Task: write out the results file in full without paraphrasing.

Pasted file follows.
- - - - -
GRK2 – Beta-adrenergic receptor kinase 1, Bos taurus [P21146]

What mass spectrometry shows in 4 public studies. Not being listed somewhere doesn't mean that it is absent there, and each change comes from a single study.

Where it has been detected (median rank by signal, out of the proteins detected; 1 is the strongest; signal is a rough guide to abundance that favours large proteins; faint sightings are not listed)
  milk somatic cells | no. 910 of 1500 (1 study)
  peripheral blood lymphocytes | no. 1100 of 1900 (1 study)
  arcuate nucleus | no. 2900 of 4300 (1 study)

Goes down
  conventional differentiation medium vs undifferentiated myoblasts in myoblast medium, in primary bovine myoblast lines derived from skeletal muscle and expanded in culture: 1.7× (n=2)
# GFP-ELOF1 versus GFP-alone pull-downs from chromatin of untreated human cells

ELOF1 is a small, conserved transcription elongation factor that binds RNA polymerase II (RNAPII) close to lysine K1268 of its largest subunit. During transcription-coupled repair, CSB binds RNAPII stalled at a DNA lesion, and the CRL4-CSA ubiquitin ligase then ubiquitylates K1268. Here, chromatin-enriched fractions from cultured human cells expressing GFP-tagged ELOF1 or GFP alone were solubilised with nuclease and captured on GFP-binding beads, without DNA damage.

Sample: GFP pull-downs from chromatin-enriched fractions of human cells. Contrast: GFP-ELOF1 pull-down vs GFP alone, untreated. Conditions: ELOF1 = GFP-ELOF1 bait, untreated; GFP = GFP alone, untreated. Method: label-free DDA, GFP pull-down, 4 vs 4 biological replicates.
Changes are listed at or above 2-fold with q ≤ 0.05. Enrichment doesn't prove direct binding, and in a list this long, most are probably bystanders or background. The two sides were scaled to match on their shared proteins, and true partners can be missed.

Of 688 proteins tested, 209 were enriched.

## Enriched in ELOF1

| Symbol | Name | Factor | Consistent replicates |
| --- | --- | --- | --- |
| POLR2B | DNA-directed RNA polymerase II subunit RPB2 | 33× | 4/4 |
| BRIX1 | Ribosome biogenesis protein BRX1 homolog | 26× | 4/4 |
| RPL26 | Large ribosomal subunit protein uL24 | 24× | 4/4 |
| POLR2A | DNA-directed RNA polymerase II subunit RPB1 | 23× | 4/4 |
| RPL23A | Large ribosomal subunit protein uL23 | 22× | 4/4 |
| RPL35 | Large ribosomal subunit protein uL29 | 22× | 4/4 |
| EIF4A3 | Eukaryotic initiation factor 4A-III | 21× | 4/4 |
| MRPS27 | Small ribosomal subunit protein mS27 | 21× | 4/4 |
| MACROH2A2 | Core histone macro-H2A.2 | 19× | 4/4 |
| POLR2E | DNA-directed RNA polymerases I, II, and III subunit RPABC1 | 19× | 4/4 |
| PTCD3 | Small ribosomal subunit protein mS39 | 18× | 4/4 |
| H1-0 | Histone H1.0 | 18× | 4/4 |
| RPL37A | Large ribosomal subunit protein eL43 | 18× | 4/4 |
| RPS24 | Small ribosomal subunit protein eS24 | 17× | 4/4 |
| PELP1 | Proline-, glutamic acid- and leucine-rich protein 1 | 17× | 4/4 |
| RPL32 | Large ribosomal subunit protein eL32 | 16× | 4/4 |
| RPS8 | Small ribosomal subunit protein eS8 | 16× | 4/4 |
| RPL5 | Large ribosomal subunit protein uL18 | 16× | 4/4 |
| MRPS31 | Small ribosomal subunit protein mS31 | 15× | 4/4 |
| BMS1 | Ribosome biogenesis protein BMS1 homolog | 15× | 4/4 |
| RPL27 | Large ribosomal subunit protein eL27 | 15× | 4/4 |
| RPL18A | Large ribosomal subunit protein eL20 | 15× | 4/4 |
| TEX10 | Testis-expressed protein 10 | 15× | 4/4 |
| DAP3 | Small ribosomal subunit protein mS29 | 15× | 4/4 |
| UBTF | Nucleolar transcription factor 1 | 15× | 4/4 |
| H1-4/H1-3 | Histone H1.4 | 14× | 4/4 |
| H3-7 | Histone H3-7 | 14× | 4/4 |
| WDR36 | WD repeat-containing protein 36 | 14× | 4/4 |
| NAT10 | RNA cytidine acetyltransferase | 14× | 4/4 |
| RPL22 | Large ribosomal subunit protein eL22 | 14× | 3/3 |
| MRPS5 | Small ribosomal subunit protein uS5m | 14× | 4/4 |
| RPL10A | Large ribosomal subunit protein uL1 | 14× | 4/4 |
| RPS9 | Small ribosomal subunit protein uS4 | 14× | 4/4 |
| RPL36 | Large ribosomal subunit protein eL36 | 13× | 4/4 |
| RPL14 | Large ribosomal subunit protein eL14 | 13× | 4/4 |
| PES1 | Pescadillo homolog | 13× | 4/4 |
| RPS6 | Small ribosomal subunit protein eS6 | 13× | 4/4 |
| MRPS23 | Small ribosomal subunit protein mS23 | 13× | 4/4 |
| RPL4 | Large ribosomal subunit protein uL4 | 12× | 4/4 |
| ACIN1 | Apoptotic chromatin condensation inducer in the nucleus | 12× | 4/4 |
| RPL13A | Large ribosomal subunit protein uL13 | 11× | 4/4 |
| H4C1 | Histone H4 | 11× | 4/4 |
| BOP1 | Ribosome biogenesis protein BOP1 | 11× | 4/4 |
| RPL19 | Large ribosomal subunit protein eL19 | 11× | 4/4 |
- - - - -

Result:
GRK2 – Beta-adrenergic receptor kinase 1, Bos taurus [P21146]

What mass spectrometry shows in 4 public studies. Not being listed somewhere doesn't mean that it is absent there, and each change comes from a single study.

Where it has been detected (median rank by signal, out of the proteins detected; 1 is the strongest; signal is a rough guide to abundance that favours large proteins; faint sightings are not listed)
  milk somatic cells | no. 910 of 1500 (1 study)
  peripheral blood lymphocytes | no. 1100 of 1900 (1 study)
  arcuate nucleus | no. 2900 of 4300 (1 study)

Goes down
  conventional differentiation medium vs undifferentiated myoblasts in myoblast medium, in primary bovine myoblast lines derived from skeletal muscle and expanded in culture: 1.7× (n=2)
# GFP-ELOF1 versus GFP-alone pull-downs from chromatin of untreated human cells

ELOF1 is a small, conserved transcription elongation factor that binds RNA polymerase II (RNAPII) close to lysine K1268 of its largest subunit. During transcription-coupled repair, CSB binds RNAPII stalled at a DNA lesion, and the CRL4-CSA ubiquitin ligase then ubiquitylates K1268. Here, chromatin-enriched fractions from cultured human cells expressing GFP-tagged ELOF1 or GFP alone were solubilised with nuclease and captured on GFP-binding beads, without DNA damage.

Sample: GFP pull-downs from chromatin-enriched fractions of human cells. Contrast: GFP-ELOF1 pull-down vs GFP alone, untreated. Conditions: ELOF1 = GFP-ELOF1 bait, untreated; GFP = GFP alone, untreated. Method: label-free DDA, GFP pull-down, 4 vs 4 biological replicates.
Changes are listed at or above 2-fold with q ≤ 0.05. Enrichment doesn't prove direct binding, and in a list this long, most are probably bystanders or background. The two sides were scaled to match on their shared proteins, and true partners can be missed.

Of 688 proteins tested, 209 were enriched.

## Enriched in ELOF1

| Symbol | Name | Factor | Consistent replicates |
| --- | --- | --- | --- |
| POLR2B | DNA-directed RNA polymerase II subunit RPB2 | 33× | 4/4 |
| BRIX1 | Ribosome biogenesis protein BRX1 homolog | 26× | 4/4 |
| RPL26 | Large ribosomal subunit protein uL24 | 24× | 4/4 |
| POLR2A | DNA-directed RNA polymerase II subunit RPB1 | 23× | 4/4 |
| RPL23A | Large ribosomal subunit protein uL23 | 22× | 4/4 |
| RPL35 | Large ribosomal subunit protein uL29 | 22× | 4/4 |
| EIF4A3 | Eukaryotic initiation factor 4A-III | 21× | 4/4 |
| MRPS27 | Small ribosomal subunit protein mS27 | 21× | 4/4 |
| MACROH2A2 | Core histone macro-H2A.2 | 19× | 4/4 |
| POLR2E | DNA-directed RNA polymerases I, II, and III subunit RPABC1 | 19× | 4/4 |
| PTCD3 | Small ribosomal subunit protein mS39 | 18× | 4/4 |
| H1-0 | Histone H1.0 | 18× | 4/4 |
| RPL37A | Large ribosomal subunit protein eL43 | 18× | 4/4 |
| RPS24 | Small ribosomal subunit protein eS24 | 17× | 4/4 |
| PELP1 | Proline-, glutamic acid- and leucine-rich protein 1 | 17× | 4/4 |
| RPL32 | Large ribosomal subunit protein eL32 | 16× | 4/4 |
| RPS8 | Small ribosomal subunit protein eS8 | 16× | 4/4 |
| RPL5 | Large ribosomal subunit protein uL18 | 16× | 4/4 |
| MRPS31 | Small ribosomal subunit protein mS31 | 15× | 4/4 |
| BMS1 | Ribosome biogenesis protein BMS1 homolog | 15× | 4/4 |
| RPL27 | Large ribosomal subunit protein eL27 | 15× | 4/4 |
| RPL18A | Large ribosomal subunit protein eL20 | 15× | 4/4 |
| TEX10 | Testis-expressed protein 10 | 15× | 4/4 |
| DAP3 | Small ribosomal subunit protein mS29 | 15× | 4/4 |
| UBTF | Nucleolar transcription factor 1 | 15× | 4/4 |
| H1-4/H1-3 | Histone H1.4 | 14× | 4/4 |
| H3-7 | Histone H3-7 | 14× | 4/4 |
| WDR36 | WD repeat-containing protein 36 | 14× | 4/4 |
| NAT10 | RNA cytidine acetyltransferase | 14× | 4/4 |
| RPL22 | Large ribosomal subunit protein eL22 | 14× | 3/3 |
| MRPS5 | Small ribosomal subunit protein uS5m | 14× | 4/4 |
| RPL10A | Large ribosomal subunit protein uL1 | 14× | 4/4 |
| RPS9 | Small ribosomal subunit protein uS4 | 14× | 4/4 |
| RPL36 | Large ribosomal subunit protein eL36 | 13× | 4/4 |
| RPL14 | Large ribosomal subunit protein eL14 | 13× | 4/4 |
| PES1 | Pescadillo homolog | 13× | 4/4 |
| RPS6 | Small ribosomal subunit protein eS6 | 13× | 4/4 |
| MRPS23 | Small ribosomal subunit protein mS23 | 13× | 4/4 |
| RPL4 | Large ribosomal subunit protein uL4 | 12× | 4/4 |
| ACIN1 | Apoptotic chromatin condensation inducer in the nucleus | 12× | 4/4 |
| RPL13A | Large ribosomal subunit protein uL13 | 11× | 4/4 |
| H4C1 | Histone H4 | 11× | 4/4 |
| BOP1 | Ribosome biogenesis protein BOP1 | 11× | 4/4 |
| RPL19 | Large ribosomal subunit protein eL19 | 11× | 4/4 |